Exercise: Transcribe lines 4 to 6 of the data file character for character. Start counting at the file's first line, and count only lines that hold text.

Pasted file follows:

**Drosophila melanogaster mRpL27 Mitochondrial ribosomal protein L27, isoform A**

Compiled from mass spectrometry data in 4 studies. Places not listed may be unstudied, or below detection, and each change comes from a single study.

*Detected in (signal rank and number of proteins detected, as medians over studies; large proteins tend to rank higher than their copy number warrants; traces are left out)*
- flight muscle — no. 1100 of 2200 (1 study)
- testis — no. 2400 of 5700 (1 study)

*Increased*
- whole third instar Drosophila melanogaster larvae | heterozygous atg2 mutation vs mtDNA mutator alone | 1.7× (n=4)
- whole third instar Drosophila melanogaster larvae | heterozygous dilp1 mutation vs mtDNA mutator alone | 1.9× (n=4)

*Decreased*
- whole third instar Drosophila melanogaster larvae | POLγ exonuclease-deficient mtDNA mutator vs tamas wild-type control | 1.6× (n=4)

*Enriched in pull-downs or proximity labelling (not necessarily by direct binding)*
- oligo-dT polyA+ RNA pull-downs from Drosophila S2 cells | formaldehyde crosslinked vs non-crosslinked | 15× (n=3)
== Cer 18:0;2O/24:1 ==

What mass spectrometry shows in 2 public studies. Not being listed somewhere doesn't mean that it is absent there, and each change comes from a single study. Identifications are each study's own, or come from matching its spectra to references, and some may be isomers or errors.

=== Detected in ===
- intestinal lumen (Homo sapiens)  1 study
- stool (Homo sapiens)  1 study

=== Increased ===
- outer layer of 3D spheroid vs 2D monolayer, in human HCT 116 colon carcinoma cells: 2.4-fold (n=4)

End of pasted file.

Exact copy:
- flight muscle — no. 1100 of 2200 (1 study)
- testis — no. 2400 of 5700 (1 study)

*Increased*